2. Add the recommended amount of hybrid car wash soap (we use Pink Wipeout in the video – which is a great product)
  3. Pump up the sprayer to create pressure, then spray the vehicle. You can work in sections if you’d like, but this will create some overlap.

Step Two – Integrate the Two-Bucket Washing Method

Once your vehicle has a good amount of hybrid waterless car wash solution on it, you’ll proceed to using the two-bucket method – with the same soap. You’ll notice in the video that you add water to the buckets FIRST – then add the soap. You’ll mix the two with your hand, with the objective to NOT create suds.

Two car washing buckets with waterless car wash soap and water.

In this picture, you’ll see a great example of how your two buckets with a waterless car wash should look. Notice there are no suds in the soap bucket. To accomplish this – add the water first, then add the recommended dose of waterless shampoo.

For superior washing results, consider using high-quality microfiber cloths or smaller towels – like 16” x 16” in size. This will allow you to wash the surface quicker, to reduce the potential of drying on the car’s paintjob.

  1. Soak the wash media in the soapy bucket.
  2. Wash your vehicle in sections (such as a door panel, quarter panel, or fender).
  3. Work from top to bottom and left to right until you reach the bottom.
  4. Place the used wash media in the freshwater bucket and wring it out.

Put the clean wash media in the soapy water and continue with this process until you are finished.

Step Three – Drying

The last step in this hybrid waterless car washing technique is drying. You’ll notice we skipped the rinsing – which is the major benefit to using this wash technique. Waterless car wash soap does not need to be rinsed off. This makes it perfect for those living in regions with water restrictions or with “Karen’s” in the neighborhood – just waiting to report you to the HOA.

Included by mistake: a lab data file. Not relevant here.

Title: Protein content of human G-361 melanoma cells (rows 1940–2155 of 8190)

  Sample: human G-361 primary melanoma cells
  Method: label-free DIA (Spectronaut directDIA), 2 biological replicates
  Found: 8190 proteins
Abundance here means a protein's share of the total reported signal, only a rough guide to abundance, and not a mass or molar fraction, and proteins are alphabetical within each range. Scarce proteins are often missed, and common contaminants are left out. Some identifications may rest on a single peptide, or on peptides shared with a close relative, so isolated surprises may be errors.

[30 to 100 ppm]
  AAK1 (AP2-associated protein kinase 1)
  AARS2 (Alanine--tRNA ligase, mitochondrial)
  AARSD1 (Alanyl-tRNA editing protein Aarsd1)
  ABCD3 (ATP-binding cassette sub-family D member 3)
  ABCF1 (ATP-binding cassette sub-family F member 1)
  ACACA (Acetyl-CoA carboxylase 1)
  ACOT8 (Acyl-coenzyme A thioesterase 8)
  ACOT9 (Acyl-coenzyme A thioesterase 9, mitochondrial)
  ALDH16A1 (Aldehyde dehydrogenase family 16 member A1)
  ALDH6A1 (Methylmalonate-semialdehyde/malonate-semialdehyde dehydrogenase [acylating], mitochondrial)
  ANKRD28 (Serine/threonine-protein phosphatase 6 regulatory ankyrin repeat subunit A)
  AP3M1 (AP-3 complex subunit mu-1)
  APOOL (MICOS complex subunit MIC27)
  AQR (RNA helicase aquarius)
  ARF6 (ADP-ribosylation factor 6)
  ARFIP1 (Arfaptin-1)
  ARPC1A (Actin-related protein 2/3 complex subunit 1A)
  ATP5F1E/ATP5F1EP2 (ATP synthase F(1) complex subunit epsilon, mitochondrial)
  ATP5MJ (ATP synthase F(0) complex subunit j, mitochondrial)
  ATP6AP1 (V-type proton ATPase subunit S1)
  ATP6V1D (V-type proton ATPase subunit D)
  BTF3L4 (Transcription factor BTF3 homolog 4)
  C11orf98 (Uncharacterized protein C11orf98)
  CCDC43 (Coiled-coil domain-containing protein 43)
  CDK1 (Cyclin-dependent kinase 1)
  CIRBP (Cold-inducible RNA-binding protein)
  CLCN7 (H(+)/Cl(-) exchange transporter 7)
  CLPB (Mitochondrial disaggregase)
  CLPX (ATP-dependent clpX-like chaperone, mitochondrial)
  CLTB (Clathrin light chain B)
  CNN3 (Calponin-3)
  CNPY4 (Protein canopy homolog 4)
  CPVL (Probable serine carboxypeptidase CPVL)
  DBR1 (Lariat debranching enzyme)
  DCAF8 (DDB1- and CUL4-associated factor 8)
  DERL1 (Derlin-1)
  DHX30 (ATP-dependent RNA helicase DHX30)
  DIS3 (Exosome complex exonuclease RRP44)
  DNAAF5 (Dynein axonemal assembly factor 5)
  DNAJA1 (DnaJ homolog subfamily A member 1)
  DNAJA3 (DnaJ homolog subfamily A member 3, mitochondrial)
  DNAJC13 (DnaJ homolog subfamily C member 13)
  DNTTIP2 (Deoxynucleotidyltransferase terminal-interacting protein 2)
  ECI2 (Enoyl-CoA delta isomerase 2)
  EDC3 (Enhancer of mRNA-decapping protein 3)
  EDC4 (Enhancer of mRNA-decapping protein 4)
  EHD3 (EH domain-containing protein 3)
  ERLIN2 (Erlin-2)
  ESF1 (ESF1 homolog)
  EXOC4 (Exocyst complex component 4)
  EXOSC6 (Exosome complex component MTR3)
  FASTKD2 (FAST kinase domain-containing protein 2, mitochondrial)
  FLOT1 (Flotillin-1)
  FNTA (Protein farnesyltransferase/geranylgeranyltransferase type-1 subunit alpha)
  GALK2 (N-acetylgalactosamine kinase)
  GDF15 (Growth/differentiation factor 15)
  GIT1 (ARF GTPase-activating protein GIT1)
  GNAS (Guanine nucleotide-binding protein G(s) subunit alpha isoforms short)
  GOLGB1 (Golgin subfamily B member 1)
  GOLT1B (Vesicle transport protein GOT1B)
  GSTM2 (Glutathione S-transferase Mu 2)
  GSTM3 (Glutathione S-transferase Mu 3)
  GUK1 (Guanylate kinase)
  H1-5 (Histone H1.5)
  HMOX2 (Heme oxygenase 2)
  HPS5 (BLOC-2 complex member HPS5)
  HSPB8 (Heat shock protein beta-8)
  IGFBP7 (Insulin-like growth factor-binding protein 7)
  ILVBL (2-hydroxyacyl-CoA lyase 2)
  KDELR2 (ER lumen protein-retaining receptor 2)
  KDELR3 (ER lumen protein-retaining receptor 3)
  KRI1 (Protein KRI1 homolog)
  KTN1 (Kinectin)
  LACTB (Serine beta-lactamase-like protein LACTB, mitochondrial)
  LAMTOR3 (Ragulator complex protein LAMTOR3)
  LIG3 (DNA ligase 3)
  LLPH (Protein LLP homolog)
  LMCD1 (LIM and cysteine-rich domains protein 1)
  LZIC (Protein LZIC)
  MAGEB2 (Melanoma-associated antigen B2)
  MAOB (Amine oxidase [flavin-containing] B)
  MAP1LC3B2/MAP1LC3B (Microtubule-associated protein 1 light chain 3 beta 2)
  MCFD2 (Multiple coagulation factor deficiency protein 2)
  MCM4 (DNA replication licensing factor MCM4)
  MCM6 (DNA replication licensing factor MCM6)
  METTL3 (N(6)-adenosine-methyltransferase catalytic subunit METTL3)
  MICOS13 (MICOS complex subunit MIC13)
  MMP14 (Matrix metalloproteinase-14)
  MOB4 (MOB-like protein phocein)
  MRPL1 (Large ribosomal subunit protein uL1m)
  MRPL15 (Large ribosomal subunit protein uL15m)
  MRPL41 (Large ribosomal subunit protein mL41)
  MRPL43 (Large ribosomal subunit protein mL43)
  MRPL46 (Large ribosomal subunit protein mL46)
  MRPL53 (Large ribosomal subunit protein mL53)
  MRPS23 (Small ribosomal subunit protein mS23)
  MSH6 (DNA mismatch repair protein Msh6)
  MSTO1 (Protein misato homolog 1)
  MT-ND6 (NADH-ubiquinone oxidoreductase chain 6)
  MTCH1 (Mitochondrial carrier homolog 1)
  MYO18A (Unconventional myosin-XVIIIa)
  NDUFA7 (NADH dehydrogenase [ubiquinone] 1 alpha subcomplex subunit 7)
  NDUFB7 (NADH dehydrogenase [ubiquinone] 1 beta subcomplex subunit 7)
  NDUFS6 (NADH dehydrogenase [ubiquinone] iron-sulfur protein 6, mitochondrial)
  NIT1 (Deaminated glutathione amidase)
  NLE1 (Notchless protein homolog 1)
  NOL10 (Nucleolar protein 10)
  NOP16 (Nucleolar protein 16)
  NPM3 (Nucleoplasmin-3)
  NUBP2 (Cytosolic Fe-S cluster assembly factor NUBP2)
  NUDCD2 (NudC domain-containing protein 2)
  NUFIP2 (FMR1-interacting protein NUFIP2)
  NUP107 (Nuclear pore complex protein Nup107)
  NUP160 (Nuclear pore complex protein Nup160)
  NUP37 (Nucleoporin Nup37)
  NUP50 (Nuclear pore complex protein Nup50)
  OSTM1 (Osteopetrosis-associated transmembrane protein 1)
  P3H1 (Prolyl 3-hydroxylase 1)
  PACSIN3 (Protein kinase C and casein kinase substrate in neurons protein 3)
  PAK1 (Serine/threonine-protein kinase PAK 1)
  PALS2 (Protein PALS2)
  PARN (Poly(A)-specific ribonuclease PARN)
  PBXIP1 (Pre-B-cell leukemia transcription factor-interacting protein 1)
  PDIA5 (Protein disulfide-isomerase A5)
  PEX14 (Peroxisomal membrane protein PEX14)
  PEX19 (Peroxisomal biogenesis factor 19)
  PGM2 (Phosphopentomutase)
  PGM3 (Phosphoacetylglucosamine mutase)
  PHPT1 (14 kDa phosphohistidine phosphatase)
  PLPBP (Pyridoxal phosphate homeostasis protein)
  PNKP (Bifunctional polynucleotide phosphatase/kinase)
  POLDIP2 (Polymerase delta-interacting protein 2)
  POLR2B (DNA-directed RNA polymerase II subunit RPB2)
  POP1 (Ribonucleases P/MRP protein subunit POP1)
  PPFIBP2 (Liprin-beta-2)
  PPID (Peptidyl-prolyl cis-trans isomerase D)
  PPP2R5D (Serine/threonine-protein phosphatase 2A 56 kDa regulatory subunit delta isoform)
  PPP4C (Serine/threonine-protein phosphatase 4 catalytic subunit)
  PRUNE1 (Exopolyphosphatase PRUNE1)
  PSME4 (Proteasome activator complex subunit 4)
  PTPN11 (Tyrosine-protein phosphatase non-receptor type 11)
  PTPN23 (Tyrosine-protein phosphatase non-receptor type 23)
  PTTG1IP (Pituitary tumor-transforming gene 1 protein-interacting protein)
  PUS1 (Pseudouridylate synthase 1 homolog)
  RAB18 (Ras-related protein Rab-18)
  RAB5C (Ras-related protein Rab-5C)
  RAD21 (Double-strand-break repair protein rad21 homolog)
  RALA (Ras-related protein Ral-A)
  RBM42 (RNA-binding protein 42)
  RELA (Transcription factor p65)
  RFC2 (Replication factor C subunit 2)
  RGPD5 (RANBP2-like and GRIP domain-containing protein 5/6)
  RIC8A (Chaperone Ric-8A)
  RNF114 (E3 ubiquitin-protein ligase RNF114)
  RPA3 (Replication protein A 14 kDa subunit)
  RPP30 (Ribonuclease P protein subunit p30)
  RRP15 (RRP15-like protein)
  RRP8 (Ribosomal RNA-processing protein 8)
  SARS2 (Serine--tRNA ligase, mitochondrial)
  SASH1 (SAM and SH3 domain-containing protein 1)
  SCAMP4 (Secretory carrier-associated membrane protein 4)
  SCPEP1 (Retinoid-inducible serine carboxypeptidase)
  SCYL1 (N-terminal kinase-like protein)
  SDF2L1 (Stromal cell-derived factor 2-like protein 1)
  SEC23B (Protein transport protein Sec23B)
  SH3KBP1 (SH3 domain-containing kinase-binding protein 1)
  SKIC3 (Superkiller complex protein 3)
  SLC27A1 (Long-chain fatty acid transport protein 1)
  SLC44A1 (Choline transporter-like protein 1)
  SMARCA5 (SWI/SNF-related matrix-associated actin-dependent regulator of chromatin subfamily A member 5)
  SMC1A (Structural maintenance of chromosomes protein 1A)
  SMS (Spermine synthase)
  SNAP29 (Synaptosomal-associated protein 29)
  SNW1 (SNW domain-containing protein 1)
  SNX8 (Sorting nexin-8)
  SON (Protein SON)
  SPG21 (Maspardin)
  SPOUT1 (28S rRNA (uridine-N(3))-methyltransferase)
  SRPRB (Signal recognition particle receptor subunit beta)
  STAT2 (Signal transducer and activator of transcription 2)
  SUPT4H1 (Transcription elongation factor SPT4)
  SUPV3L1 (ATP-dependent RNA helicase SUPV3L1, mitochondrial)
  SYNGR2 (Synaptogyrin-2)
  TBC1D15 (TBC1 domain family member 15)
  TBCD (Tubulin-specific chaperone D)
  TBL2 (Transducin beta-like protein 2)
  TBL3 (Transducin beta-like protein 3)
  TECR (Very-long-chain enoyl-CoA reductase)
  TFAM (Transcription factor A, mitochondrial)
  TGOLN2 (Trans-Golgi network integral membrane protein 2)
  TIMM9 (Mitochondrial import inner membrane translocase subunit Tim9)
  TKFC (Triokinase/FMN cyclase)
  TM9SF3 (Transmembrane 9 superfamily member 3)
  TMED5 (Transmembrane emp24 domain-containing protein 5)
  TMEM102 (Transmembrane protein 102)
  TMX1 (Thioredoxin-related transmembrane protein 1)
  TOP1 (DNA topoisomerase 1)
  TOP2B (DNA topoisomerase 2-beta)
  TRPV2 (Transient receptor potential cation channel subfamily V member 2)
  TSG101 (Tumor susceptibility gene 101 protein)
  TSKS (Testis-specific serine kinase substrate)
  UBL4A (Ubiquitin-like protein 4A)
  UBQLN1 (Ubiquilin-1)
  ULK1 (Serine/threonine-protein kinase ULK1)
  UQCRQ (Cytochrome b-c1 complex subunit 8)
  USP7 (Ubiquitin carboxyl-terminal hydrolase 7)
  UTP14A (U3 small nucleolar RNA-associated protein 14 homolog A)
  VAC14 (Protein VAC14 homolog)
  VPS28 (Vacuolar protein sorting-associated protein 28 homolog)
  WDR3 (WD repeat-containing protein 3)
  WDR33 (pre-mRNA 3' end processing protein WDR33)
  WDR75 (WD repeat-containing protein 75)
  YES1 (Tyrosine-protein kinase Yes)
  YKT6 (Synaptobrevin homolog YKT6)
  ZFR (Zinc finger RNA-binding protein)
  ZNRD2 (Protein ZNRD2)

Here is a great way to dry a waterless wash.

Use a dedicated drying microfiber towel. The best type of drying towel is one that is a terry weave construction, with a 70/30 blend of polyester and polyamide. The higher polyamide in a microfiber towel, the more water it absorbs. A large towel – like one measuring 20 x 30 for example, can dry an entire truck in a manner of minutes.

A big drying towel for the final step of a car detailing wash

If you’re in the detailing process, you don’t need to worry about getting the car 100% dry. The next step in this project is going to be clay bar or decontamination – which will involve using more lubrication and getting the vehicle wetter.

In the next installment of Car Detailing 101 – we’ll dive further into the exterior decontamination process – Everything You’ve Ever Wanted to Know About Claying a Car. For those who have watched the video or read the blog who would be more comfortable having a professional detailer take on this task for them – and possibly apply a nano-ceramic coating that will last for years, click the button to locate an auto salon near you.

Aiden Forde

Author Aiden Forde

Aiden Forde serves as the Pai Mei of Ceramic Pro Americas content management team.

More posts by Aiden Forde